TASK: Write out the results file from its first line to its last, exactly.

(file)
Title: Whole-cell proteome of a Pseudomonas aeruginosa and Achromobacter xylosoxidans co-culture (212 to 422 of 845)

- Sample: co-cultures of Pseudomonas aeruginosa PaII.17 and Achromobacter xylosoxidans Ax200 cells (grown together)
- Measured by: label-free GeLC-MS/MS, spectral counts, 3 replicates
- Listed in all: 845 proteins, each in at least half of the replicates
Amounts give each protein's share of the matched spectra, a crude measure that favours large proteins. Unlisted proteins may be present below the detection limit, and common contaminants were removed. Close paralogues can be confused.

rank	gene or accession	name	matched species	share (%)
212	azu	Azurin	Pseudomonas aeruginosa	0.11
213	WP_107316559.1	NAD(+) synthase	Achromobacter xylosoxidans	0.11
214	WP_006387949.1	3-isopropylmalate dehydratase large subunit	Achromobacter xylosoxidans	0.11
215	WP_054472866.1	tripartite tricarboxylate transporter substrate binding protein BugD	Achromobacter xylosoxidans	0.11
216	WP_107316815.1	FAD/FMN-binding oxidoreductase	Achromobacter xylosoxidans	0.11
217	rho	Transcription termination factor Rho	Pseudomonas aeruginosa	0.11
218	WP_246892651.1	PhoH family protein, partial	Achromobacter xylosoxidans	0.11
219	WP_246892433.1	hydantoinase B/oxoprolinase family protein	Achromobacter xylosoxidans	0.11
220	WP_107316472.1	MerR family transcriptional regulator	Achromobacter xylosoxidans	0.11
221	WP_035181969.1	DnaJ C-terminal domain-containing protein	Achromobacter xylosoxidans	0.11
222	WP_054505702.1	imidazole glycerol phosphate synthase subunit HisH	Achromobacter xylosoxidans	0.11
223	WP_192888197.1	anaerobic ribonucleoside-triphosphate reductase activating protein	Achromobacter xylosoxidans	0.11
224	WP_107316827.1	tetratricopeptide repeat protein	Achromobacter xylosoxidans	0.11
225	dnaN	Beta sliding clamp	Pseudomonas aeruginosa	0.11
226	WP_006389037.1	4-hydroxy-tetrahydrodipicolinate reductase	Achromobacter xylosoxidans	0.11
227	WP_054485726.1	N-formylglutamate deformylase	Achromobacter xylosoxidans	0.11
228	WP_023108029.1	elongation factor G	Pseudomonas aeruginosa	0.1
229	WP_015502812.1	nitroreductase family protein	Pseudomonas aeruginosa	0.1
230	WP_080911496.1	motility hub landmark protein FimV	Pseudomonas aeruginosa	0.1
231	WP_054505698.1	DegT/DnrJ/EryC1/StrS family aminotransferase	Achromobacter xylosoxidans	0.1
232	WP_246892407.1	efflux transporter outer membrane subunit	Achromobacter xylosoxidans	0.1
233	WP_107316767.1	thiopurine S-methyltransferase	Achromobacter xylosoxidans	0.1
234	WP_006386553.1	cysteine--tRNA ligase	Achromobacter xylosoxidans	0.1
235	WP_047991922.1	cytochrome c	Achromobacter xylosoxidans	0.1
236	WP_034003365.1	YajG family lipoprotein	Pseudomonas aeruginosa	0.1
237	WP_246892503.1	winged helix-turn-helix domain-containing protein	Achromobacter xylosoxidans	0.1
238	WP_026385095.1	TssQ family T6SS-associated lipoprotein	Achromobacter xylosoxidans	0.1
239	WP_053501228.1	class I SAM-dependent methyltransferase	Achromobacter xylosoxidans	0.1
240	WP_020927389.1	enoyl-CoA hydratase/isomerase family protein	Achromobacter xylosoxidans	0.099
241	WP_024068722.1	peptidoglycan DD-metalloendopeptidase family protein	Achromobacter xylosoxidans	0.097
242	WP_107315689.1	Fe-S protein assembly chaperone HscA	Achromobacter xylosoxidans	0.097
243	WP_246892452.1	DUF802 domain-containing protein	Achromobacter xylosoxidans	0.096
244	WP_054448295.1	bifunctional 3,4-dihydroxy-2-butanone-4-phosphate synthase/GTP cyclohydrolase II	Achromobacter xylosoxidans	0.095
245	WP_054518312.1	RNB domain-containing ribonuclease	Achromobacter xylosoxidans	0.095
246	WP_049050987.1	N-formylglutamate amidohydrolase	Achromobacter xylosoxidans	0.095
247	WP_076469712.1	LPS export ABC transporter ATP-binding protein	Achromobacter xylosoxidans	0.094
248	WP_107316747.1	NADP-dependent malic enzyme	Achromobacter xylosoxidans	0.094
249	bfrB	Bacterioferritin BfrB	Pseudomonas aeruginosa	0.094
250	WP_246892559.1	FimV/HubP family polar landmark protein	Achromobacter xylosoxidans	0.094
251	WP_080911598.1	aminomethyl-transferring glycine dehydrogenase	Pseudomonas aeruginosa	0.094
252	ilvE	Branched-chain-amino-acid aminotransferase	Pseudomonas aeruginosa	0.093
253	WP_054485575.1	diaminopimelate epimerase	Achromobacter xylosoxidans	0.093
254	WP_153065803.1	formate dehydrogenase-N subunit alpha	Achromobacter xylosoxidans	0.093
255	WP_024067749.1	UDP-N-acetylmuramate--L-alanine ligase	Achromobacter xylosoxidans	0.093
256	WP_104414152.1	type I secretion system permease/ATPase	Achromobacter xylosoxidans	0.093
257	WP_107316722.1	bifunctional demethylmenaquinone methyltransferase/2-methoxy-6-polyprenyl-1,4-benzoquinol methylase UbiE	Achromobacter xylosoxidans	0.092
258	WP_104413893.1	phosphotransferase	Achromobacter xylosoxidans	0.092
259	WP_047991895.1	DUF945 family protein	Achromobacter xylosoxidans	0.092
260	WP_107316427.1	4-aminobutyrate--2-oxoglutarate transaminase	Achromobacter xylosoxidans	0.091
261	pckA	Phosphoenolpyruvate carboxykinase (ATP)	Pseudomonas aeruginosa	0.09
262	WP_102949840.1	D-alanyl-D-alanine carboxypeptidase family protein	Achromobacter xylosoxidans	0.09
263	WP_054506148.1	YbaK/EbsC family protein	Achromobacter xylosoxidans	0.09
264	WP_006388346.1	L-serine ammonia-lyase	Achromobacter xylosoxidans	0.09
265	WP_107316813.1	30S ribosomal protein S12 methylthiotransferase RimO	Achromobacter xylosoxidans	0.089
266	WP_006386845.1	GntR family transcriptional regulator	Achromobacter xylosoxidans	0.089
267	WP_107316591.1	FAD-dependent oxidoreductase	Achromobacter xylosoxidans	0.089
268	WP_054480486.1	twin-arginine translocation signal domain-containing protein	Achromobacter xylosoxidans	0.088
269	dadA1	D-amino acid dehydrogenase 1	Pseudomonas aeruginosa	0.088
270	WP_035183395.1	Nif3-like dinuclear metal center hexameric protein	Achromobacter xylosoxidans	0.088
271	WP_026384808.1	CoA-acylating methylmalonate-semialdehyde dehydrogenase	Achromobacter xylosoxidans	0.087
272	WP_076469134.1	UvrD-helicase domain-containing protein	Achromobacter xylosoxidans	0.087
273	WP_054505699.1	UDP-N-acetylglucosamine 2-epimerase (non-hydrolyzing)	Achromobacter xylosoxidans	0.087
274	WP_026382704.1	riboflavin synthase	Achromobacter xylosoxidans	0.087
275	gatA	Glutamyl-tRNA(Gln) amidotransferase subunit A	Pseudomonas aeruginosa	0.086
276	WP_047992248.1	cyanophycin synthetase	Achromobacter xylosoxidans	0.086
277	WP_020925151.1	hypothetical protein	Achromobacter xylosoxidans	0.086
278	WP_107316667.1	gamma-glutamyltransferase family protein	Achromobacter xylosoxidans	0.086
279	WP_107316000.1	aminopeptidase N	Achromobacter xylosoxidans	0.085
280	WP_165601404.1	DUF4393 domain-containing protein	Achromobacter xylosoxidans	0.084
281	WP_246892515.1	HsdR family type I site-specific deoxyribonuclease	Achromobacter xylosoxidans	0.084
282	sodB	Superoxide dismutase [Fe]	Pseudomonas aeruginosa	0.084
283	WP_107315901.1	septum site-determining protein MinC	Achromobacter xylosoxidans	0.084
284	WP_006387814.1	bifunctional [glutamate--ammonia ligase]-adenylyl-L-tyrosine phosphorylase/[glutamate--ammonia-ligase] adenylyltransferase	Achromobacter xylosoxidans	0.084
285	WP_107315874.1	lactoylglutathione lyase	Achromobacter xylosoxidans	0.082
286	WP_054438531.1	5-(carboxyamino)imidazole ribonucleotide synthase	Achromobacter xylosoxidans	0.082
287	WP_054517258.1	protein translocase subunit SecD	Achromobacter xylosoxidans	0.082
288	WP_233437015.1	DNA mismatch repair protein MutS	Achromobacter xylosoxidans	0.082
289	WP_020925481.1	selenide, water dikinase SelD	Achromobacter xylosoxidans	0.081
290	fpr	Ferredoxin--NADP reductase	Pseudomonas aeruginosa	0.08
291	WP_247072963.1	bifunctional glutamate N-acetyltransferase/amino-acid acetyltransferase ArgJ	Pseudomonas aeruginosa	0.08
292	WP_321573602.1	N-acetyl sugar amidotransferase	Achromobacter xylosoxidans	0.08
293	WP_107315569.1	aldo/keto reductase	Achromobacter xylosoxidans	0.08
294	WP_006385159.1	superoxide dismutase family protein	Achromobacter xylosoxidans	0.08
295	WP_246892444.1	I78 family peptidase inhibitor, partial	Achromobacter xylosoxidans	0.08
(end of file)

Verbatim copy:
Title: Whole-cell proteome of a Pseudomonas aeruginosa and Achromobacter xylosoxidans co-culture (212 to 422 of 845)

- Sample: co-cultures of Pseudomonas aeruginosa PaII.17 and Achromobacter xylosoxidans Ax200 cells (grown together)
- Measured by: label-free GeLC-MS/MS, spectral counts, 3 replicates
- Listed in all: 845 proteins, each in at least half of the replicates
Amounts give each protein's share of the matched spectra, a crude measure that favours large proteins. Unlisted proteins may be present below the detection limit, and common contaminants were removed. Close paralogues can be confused.

rank	gene or accession	name	matched species	share (%)
212	azu	Azurin	Pseudomonas aeruginosa	0.11
213	WP_107316559.1	NAD(+) synthase	Achromobacter xylosoxidans	0.11
214	WP_006387949.1	3-isopropylmalate dehydratase large subunit	Achromobacter xylosoxidans	0.11
215	WP_054472866.1	tripartite tricarboxylate transporter substrate binding protein BugD	Achromobacter xylosoxidans	0.11
216	WP_107316815.1	FAD/FMN-binding oxidoreductase	Achromobacter xylosoxidans	0.11
217	rho	Transcription termination factor Rho	Pseudomonas aeruginosa	0.11
218	WP_246892651.1	PhoH family protein, partial	Achromobacter xylosoxidans	0.11
219	WP_246892433.1	hydantoinase B/oxoprolinase family protein	Achromobacter xylosoxidans	0.11
220	WP_107316472.1	MerR family transcriptional regulator	Achromobacter xylosoxidans	0.11
221	WP_035181969.1	DnaJ C-terminal domain-containing protein	Achromobacter xylosoxidans	0.11
222	WP_054505702.1	imidazole glycerol phosphate synthase subunit HisH	Achromobacter xylosoxidans	0.11
223	WP_192888197.1	anaerobic ribonucleoside-triphosphate reductase activating protein	Achromobacter xylosoxidans	0.11
224	WP_107316827.1	tetratricopeptide repeat protein	Achromobacter xylosoxidans	0.11
225	dnaN	Beta sliding clamp	Pseudomonas aeruginosa	0.11
226	WP_006389037.1	4-hydroxy-tetrahydrodipicolinate reductase	Achromobacter xylosoxidans	0.11
227	WP_054485726.1	N-formylglutamate deformylase	Achromobacter xylosoxidans	0.11
228	WP_023108029.1	elongation factor G	Pseudomonas aeruginosa	0.1
229	WP_015502812.1	nitroreductase family protein	Pseudomonas aeruginosa	0.1
230	WP_080911496.1	motility hub landmark protein FimV	Pseudomonas aeruginosa	0.1
231	WP_054505698.1	DegT/DnrJ/EryC1/StrS family aminotransferase	Achromobacter xylosoxidans	0.1
232	WP_246892407.1	efflux transporter outer membrane subunit	Achromobacter xylosoxidans	0.1
233	WP_107316767.1	thiopurine S-methyltransferase	Achromobacter xylosoxidans	0.1
234	WP_006386553.1	cysteine--tRNA ligase	Achromobacter xylosoxidans	0.1
235	WP_047991922.1	cytochrome c	Achromobacter xylosoxidans	0.1
236	WP_034003365.1	YajG family lipoprotein	Pseudomonas aeruginosa	0.1
237	WP_246892503.1	winged helix-turn-helix domain-containing protein	Achromobacter xylosoxidans	0.1
238	WP_026385095.1	TssQ family T6SS-associated lipoprotein	Achromobacter xylosoxidans	0.1
239	WP_053501228.1	class I SAM-dependent methyltransferase	Achromobacter xylosoxidans	0.1
240	WP_020927389.1	enoyl-CoA hydratase/isomerase family protein	Achromobacter xylosoxidans	0.099
241	WP_024068722.1	peptidoglycan DD-metalloendopeptidase family protein	Achromobacter xylosoxidans	0.097
242	WP_107315689.1	Fe-S protein assembly chaperone HscA	Achromobacter xylosoxidans	0.097
243	WP_246892452.1	DUF802 domain-containing protein	Achromobacter xylosoxidans	0.096
244	WP_054448295.1	bifunctional 3,4-dihydroxy-2-butanone-4-phosphate synthase/GTP cyclohydrolase II	Achromobacter xylosoxidans	0.095
245	WP_054518312.1	RNB domain-containing ribonuclease	Achromobacter xylosoxidans	0.095
246	WP_049050987.1	N-formylglutamate amidohydrolase	Achromobacter xylosoxidans	0.095
247	WP_076469712.1	LPS export ABC transporter ATP-binding protein	Achromobacter xylosoxidans	0.094
248	WP_107316747.1	NADP-dependent malic enzyme	Achromobacter xylosoxidans	0.094
249	bfrB	Bacterioferritin BfrB	Pseudomonas aeruginosa	0.094
250	WP_246892559.1	FimV/HubP family polar landmark protein	Achromobacter xylosoxidans	0.094
251	WP_080911598.1	aminomethyl-transferring glycine dehydrogenase	Pseudomonas aeruginosa	0.094
252	ilvE	Branched-chain-amino-acid aminotransferase	Pseudomonas aeruginosa	0.093
253	WP_054485575.1	diaminopimelate epimerase	Achromobacter xylosoxidans	0.093
254	WP_153065803.1	formate dehydrogenase-N subunit alpha	Achromobacter xylosoxidans	0.093
255	WP_024067749.1	UDP-N-acetylmuramate--L-alanine ligase	Achromobacter xylosoxidans	0.093
256	WP_104414152.1	type I secretion system permease/ATPase	Achromobacter xylosoxidans	0.093
257	WP_107316722.1	bifunctional demethylmenaquinone methyltransferase/2-methoxy-6-polyprenyl-1,4-benzoquinol methylase UbiE	Achromobacter xylosoxidans	0.092
258	WP_104413893.1	phosphotransferase	Achromobacter xylosoxidans	0.092
259	WP_047991895.1	DUF945 family protein	Achromobacter xylosoxidans	0.092
260	WP_107316427.1	4-aminobutyrate--2-oxoglutarate transaminase	Achromobacter xylosoxidans	0.091
261	pckA	Phosphoenolpyruvate carboxykinase (ATP)	Pseudomonas aeruginosa	0.09
262	WP_102949840.1	D-alanyl-D-alanine carboxypeptidase family protein	Achromobacter xylosoxidans	0.09
263	WP_054506148.1	YbaK/EbsC family protein	Achromobacter xylosoxidans	0.09
264	WP_006388346.1	L-serine ammonia-lyase	Achromobacter xylosoxidans	0.09
265	WP_107316813.1	30S ribosomal protein S12 methylthiotransferase RimO	Achromobacter xylosoxidans	0.089
266	WP_006386845.1	GntR family transcriptional regulator	Achromobacter xylosoxidans	0.089
267	WP_107316591.1	FAD-dependent oxidoreductase	Achromobacter xylosoxidans	0.089
268	WP_054480486.1	twin-arginine translocation signal domain-containing protein	Achromobacter xylosoxidans	0.088
269	dadA1	D-amino acid dehydrogenase 1	Pseudomonas aeruginosa	0.088
270	WP_035183395.1	Nif3-like dinuclear metal center hexameric protein	Achromobacter xylosoxidans	0.088
271	WP_026384808.1	CoA-acylating methylmalonate-semialdehyde dehydrogenase	Achromobacter xylosoxidans	0.087
272	WP_076469134.1	UvrD-helicase domain-containing protein	Achromobacter xylosoxidans	0.087
273	WP_054505699.1	UDP-N-acetylglucosamine 2-epimerase (non-hydrolyzing)	Achromobacter xylosoxidans	0.087
274	WP_026382704.1	riboflavin synthase	Achromobacter xylosoxidans	0.087
275	gatA	Glutamyl-tRNA(Gln) amidotransferase subunit A	Pseudomonas aeruginosa	0.086
276	WP_047992248.1	cyanophycin synthetase	Achromobacter xylosoxidans	0.086
277	WP_020925151.1	hypothetical protein	Achromobacter xylosoxidans	0.086
278	WP_107316667.1	gamma-glutamyltransferase family protein	Achromobacter xylosoxidans	0.086
279	WP_107316000.1	aminopeptidase N	Achromobacter xylosoxidans	0.085
280	WP_165601404.1	DUF4393 domain-containing protein	Achromobacter xylosoxidans	0.084
281	WP_246892515.1	HsdR family type I site-specific deoxyribonuclease	Achromobacter xylosoxidans	0.084
282	sodB	Superoxide dismutase [Fe]	Pseudomonas aeruginosa	0.084
283	WP_107315901.1	septum site-determining protein MinC	Achromobacter xylosoxidans	0.084
284	WP_006387814.1	bifunctional [glutamate--ammonia ligase]-adenylyl-L-tyrosine phosphorylase/[glutamate--ammonia-ligase] adenylyltransferase	Achromobacter xylosoxidans	0.084
285	WP_107315874.1	lactoylglutathione lyase	Achromobacter xylosoxidans	0.082
286	WP_054438531.1	5-(carboxyamino)imidazole ribonucleotide synthase	Achromobacter xylosoxidans	0.082
287	WP_054517258.1	protein translocase subunit SecD	Achromobacter xylosoxidans	0.082
288	WP_233437015.1	DNA mismatch repair protein MutS	Achromobacter xylosoxidans	0.082
289	WP_020925481.1	selenide, water dikinase SelD	Achromobacter xylosoxidans	0.081
290	fpr	Ferredoxin--NADP reductase	Pseudomonas aeruginosa	0.08
291	WP_247072963.1	bifunctional glutamate N-acetyltransferase/amino-acid acetyltransferase ArgJ	Pseudomonas aeruginosa	0.08
292	WP_321573602.1	N-acetyl sugar amidotransferase	Achromobacter xylosoxidans	0.08
293	WP_107315569.1	aldo/keto reductase	Achromobacter xylosoxidans	0.08
294	WP_006385159.1	superoxide dismutase family protein	Achromobacter xylosoxidans	0.08
295	WP_246892444.1	I78 family peptidase inhibitor, partial	Achromobacter xylosoxidans	0.08